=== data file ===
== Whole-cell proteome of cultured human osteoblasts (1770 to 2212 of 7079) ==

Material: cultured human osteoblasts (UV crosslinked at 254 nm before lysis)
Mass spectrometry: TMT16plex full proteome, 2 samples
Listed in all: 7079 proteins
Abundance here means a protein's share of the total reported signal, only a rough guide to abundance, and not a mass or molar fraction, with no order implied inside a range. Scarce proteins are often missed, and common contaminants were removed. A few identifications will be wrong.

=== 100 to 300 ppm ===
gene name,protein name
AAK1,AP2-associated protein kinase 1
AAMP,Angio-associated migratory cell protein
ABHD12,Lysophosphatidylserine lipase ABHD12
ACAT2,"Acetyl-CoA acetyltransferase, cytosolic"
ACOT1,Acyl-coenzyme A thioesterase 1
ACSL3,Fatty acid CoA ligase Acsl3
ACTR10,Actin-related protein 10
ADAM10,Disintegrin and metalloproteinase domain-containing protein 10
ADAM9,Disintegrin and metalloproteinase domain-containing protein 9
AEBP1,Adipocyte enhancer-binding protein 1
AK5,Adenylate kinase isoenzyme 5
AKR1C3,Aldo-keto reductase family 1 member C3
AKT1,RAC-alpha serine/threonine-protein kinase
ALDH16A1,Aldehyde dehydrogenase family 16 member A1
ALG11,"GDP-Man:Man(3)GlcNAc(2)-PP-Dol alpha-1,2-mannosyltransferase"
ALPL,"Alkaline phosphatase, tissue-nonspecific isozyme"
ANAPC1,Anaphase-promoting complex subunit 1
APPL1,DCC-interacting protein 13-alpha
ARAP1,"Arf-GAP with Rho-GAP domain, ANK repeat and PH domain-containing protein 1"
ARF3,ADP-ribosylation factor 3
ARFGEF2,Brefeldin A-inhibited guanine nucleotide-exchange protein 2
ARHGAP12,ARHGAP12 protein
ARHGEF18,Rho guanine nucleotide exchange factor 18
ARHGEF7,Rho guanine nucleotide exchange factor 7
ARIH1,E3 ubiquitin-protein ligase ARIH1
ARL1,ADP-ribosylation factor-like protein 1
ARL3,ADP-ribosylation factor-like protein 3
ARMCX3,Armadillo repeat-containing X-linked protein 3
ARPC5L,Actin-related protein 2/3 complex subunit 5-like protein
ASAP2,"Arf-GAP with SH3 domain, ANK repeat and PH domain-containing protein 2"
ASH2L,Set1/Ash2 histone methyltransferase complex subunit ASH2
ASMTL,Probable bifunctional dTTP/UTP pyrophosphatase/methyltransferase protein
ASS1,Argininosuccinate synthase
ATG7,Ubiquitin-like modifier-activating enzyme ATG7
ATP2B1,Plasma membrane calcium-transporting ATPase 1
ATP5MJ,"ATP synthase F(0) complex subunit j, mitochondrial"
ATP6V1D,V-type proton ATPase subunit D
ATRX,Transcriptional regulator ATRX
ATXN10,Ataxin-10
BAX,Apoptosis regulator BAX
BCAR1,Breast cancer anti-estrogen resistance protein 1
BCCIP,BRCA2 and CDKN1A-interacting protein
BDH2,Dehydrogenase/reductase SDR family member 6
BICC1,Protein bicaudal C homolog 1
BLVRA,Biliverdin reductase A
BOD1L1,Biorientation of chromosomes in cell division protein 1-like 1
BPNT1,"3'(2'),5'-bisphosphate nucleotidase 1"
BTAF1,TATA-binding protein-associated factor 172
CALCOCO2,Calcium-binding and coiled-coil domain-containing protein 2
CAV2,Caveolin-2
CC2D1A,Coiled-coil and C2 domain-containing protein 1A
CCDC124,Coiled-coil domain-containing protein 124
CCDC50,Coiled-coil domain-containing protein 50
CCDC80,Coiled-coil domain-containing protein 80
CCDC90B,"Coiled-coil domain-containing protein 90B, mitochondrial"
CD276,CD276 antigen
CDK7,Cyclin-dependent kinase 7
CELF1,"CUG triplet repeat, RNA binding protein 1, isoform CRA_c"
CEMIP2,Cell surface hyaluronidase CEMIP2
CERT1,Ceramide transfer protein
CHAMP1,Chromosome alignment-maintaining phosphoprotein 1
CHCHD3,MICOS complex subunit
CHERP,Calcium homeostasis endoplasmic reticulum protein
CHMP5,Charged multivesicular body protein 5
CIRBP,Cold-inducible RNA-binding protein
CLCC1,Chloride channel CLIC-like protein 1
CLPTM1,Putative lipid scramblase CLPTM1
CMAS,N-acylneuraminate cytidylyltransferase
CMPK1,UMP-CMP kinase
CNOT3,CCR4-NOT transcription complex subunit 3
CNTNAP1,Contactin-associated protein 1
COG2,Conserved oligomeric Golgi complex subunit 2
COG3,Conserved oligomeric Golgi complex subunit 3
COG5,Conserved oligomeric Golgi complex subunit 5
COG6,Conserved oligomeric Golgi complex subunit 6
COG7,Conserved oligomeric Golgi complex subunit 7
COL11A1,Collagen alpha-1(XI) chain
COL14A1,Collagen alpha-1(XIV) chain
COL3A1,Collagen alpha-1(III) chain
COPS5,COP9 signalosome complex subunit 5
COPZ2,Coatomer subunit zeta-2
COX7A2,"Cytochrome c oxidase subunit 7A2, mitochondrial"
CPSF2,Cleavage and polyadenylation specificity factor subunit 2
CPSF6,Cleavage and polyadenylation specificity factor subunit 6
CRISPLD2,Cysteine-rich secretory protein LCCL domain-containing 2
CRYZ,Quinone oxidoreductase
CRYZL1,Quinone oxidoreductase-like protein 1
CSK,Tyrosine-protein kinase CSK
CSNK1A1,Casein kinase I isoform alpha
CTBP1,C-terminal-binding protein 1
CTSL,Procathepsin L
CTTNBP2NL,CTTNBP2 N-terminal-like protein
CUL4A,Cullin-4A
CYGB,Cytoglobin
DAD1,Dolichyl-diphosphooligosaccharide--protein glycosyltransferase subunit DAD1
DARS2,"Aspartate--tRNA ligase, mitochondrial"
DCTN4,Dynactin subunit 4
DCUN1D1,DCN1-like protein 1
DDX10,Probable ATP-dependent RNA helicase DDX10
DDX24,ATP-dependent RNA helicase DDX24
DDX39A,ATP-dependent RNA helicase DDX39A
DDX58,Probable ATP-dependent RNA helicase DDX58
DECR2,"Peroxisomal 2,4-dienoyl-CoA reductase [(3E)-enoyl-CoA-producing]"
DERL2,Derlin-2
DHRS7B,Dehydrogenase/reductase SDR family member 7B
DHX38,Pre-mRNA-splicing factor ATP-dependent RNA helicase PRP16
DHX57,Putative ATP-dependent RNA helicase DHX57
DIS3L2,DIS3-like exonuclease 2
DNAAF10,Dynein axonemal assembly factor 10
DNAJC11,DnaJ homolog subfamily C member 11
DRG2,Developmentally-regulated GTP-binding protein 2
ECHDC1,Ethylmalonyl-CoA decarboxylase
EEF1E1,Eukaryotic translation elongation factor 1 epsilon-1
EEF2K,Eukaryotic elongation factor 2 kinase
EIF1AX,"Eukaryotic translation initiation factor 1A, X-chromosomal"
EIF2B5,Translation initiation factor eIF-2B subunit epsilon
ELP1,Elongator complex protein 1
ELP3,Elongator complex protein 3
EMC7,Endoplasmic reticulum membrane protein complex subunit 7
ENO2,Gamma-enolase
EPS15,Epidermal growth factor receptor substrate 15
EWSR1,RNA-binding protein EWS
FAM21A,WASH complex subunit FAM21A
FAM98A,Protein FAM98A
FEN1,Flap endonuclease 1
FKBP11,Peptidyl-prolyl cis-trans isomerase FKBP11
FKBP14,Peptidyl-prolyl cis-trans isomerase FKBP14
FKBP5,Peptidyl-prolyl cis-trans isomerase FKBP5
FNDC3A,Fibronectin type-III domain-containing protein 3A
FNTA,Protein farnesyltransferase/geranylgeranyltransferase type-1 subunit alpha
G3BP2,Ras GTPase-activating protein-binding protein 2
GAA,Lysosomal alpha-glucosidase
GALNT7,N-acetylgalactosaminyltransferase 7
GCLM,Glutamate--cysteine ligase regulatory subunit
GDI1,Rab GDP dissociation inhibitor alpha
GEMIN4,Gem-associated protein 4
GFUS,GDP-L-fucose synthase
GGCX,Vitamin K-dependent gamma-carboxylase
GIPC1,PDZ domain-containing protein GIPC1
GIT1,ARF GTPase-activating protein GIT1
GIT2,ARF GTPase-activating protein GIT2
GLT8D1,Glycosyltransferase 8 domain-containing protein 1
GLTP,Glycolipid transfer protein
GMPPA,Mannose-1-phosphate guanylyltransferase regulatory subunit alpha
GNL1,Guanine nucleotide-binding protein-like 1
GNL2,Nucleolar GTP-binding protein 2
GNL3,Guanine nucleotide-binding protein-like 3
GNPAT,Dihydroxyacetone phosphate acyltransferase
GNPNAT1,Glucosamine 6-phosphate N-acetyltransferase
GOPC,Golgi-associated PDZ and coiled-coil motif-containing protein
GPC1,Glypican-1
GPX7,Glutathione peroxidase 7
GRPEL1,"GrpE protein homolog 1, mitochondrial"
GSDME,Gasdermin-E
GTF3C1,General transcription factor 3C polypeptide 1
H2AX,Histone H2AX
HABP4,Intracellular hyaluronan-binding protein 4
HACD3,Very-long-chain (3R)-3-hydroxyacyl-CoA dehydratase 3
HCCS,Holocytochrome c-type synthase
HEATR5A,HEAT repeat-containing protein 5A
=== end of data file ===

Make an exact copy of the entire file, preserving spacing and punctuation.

== Whole-cell proteome of cultured human osteoblasts (1770 to 2212 of 7079) ==

Material: cultured human osteoblasts (UV crosslinked at 254 nm before lysis)
Mass spectrometry: TMT16plex full proteome, 2 samples
Listed in all: 7079 proteins
Abundance here means a protein's share of the total reported signal, only a rough guide to abundance, and not a mass or molar fraction, with no order implied inside a range. Scarce proteins are often missed, and common contaminants were removed. A few identifications will be wrong.

=== 100 to 300 ppm ===
gene name,protein name
AAK1,AP2-associated protein kinase 1
AAMP,Angio-associated migratory cell protein
ABHD12,Lysophosphatidylserine lipase ABHD12
ACAT2,"Acetyl-CoA acetyltransferase, cytosolic"
ACOT1,Acyl-coenzyme A thioesterase 1
ACSL3,Fatty acid CoA ligase Acsl3
ACTR10,Actin-related protein 10
ADAM10,Disintegrin and metalloproteinase domain-containing protein 10
ADAM9,Disintegrin and metalloproteinase domain-containing protein 9
AEBP1,Adipocyte enhancer-binding protein 1
AK5,Adenylate kinase isoenzyme 5
AKR1C3,Aldo-keto reductase family 1 member C3
AKT1,RAC-alpha serine/threonine-protein kinase
ALDH16A1,Aldehyde dehydrogenase family 16 member A1
ALG11,"GDP-Man:Man(3)GlcNAc(2)-PP-Dol alpha-1,2-mannosyltransferase"
ALPL,"Alkaline phosphatase, tissue-nonspecific isozyme"
ANAPC1,Anaphase-promoting complex subunit 1
APPL1,DCC-interacting protein 13-alpha
ARAP1,"Arf-GAP with Rho-GAP domain, ANK repeat and PH domain-containing protein 1"
ARF3,ADP-ribosylation factor 3
ARFGEF2,Brefeldin A-inhibited guanine nucleotide-exchange protein 2
ARHGAP12,ARHGAP12 protein
ARHGEF18,Rho guanine nucleotide exchange factor 18
ARHGEF7,Rho guanine nucleotide exchange factor 7
ARIH1,E3 ubiquitin-protein ligase ARIH1
ARL1,ADP-ribosylation factor-like protein 1
ARL3,ADP-ribosylation factor-like protein 3
ARMCX3,Armadillo repeat-containing X-linked protein 3
ARPC5L,Actin-related protein 2/3 complex subunit 5-like protein
ASAP2,"Arf-GAP with SH3 domain, ANK repeat and PH domain-containing protein 2"
ASH2L,Set1/Ash2 histone methyltransferase complex subunit ASH2
ASMTL,Probable bifunctional dTTP/UTP pyrophosphatase/methyltransferase protein
ASS1,Argininosuccinate synthase
ATG7,Ubiquitin-like modifier-activating enzyme ATG7
ATP2B1,Plasma membrane calcium-transporting ATPase 1
ATP5MJ,"ATP synthase F(0) complex subunit j, mitochondrial"
ATP6V1D,V-type proton ATPase subunit D
ATRX,Transcriptional regulator ATRX
ATXN10,Ataxin-10
BAX,Apoptosis regulator BAX
BCAR1,Breast cancer anti-estrogen resistance protein 1
BCCIP,BRCA2 and CDKN1A-interacting protein
BDH2,Dehydrogenase/reductase SDR family member 6
BICC1,Protein bicaudal C homolog 1
BLVRA,Biliverdin reductase A
BOD1L1,Biorientation of chromosomes in cell division protein 1-like 1
BPNT1,"3'(2'),5'-bisphosphate nucleotidase 1"
BTAF1,TATA-binding protein-associated factor 172
CALCOCO2,Calcium-binding and coiled-coil domain-containing protein 2
CAV2,Caveolin-2
CC2D1A,Coiled-coil and C2 domain-containing protein 1A
CCDC124,Coiled-coil domain-containing protein 124
CCDC50,Coiled-coil domain-containing protein 50
CCDC80,Coiled-coil domain-containing protein 80
CCDC90B,"Coiled-coil domain-containing protein 90B, mitochondrial"
CD276,CD276 antigen
CDK7,Cyclin-dependent kinase 7
CELF1,"CUG triplet repeat, RNA binding protein 1, isoform CRA_c"
CEMIP2,Cell surface hyaluronidase CEMIP2
CERT1,Ceramide transfer protein
CHAMP1,Chromosome alignment-maintaining phosphoprotein 1
CHCHD3,MICOS complex subunit
CHERP,Calcium homeostasis endoplasmic reticulum protein
CHMP5,Charged multivesicular body protein 5
CIRBP,Cold-inducible RNA-binding protein
CLCC1,Chloride channel CLIC-like protein 1
CLPTM1,Putative lipid scramblase CLPTM1
CMAS,N-acylneuraminate cytidylyltransferase
CMPK1,UMP-CMP kinase
CNOT3,CCR4-NOT transcription complex subunit 3
CNTNAP1,Contactin-associated protein 1
COG2,Conserved oligomeric Golgi complex subunit 2
COG3,Conserved oligomeric Golgi complex subunit 3
COG5,Conserved oligomeric Golgi complex subunit 5
COG6,Conserved oligomeric Golgi complex subunit 6
COG7,Conserved oligomeric Golgi complex subunit 7
COL11A1,Collagen alpha-1(XI) chain
COL14A1,Collagen alpha-1(XIV) chain
COL3A1,Collagen alpha-1(III) chain
COPS5,COP9 signalosome complex subunit 5
COPZ2,Coatomer subunit zeta-2
COX7A2,"Cytochrome c oxidase subunit 7A2, mitochondrial"
CPSF2,Cleavage and polyadenylation specificity factor subunit 2
CPSF6,Cleavage and polyadenylation specificity factor subunit 6
CRISPLD2,Cysteine-rich secretory protein LCCL domain-containing 2
CRYZ,Quinone oxidoreductase
CRYZL1,Quinone oxidoreductase-like protein 1
CSK,Tyrosine-protein kinase CSK
CSNK1A1,Casein kinase I isoform alpha
CTBP1,C-terminal-binding protein 1
CTSL,Procathepsin L
CTTNBP2NL,CTTNBP2 N-terminal-like protein
CUL4A,Cullin-4A
CYGB,Cytoglobin
DAD1,Dolichyl-diphosphooligosaccharide--protein glycosyltransferase subunit DAD1
DARS2,"Aspartate--tRNA ligase, mitochondrial"
DCTN4,Dynactin subunit 4
DCUN1D1,DCN1-like protein 1
DDX10,Probable ATP-dependent RNA helicase DDX10
DDX24,ATP-dependent RNA helicase DDX24
DDX39A,ATP-dependent RNA helicase DDX39A
DDX58,Probable ATP-dependent RNA helicase DDX58
DECR2,"Peroxisomal 2,4-dienoyl-CoA reductase [(3E)-enoyl-CoA-producing]"
DERL2,Derlin-2
DHRS7B,Dehydrogenase/reductase SDR family member 7B
DHX38,Pre-mRNA-splicing factor ATP-dependent RNA helicase PRP16
DHX57,Putative ATP-dependent RNA helicase DHX57
DIS3L2,DIS3-like exonuclease 2
DNAAF10,Dynein axonemal assembly factor 10
DNAJC11,DnaJ homolog subfamily C member 11
DRG2,Developmentally-regulated GTP-binding protein 2
ECHDC1,Ethylmalonyl-CoA decarboxylase
EEF1E1,Eukaryotic translation elongation factor 1 epsilon-1
EEF2K,Eukaryotic elongation factor 2 kinase
EIF1AX,"Eukaryotic translation initiation factor 1A, X-chromosomal"
EIF2B5,Translation initiation factor eIF-2B subunit epsilon
ELP1,Elongator complex protein 1
ELP3,Elongator complex protein 3
EMC7,Endoplasmic reticulum membrane protein complex subunit 7
ENO2,Gamma-enolase
EPS15,Epidermal growth factor receptor substrate 15
EWSR1,RNA-binding protein EWS
FAM21A,WASH complex subunit FAM21A
FAM98A,Protein FAM98A
FEN1,Flap endonuclease 1
FKBP11,Peptidyl-prolyl cis-trans isomerase FKBP11
FKBP14,Peptidyl-prolyl cis-trans isomerase FKBP14
FKBP5,Peptidyl-prolyl cis-trans isomerase FKBP5
FNDC3A,Fibronectin type-III domain-containing protein 3A
FNTA,Protein farnesyltransferase/geranylgeranyltransferase type-1 subunit alpha
G3BP2,Ras GTPase-activating protein-binding protein 2
GAA,Lysosomal alpha-glucosidase
GALNT7,N-acetylgalactosaminyltransferase 7
GCLM,Glutamate--cysteine ligase regulatory subunit
GDI1,Rab GDP dissociation inhibitor alpha
GEMIN4,Gem-associated protein 4
GFUS,GDP-L-fucose synthase
GGCX,Vitamin K-dependent gamma-carboxylase
GIPC1,PDZ domain-containing protein GIPC1
GIT1,ARF GTPase-activating protein GIT1
GIT2,ARF GTPase-activating protein GIT2
GLT8D1,Glycosyltransferase 8 domain-containing protein 1
GLTP,Glycolipid transfer protein
GMPPA,Mannose-1-phosphate guanylyltransferase regulatory subunit alpha
GNL1,Guanine nucleotide-binding protein-like 1
GNL2,Nucleolar GTP-binding protein 2
GNL3,Guanine nucleotide-binding protein-like 3
GNPAT,Dihydroxyacetone phosphate acyltransferase
GNPNAT1,Glucosamine 6-phosphate N-acetyltransferase
GOPC,Golgi-associated PDZ and coiled-coil motif-containing protein
GPC1,Glypican-1
GPX7,Glutathione peroxidase 7
GRPEL1,"GrpE protein homolog 1, mitochondrial"
GSDME,Gasdermin-E
GTF3C1,General transcription factor 3C polypeptide 1
H2AX,Histone H2AX
HABP4,Intracellular hyaluronan-binding protein 4
HACD3,Very-long-chain (3R)-3-hydroxyacyl-CoA dehydratase 3
HCCS,Holocytochrome c-type synthase
HEATR5A,HEAT repeat-containing protein 5A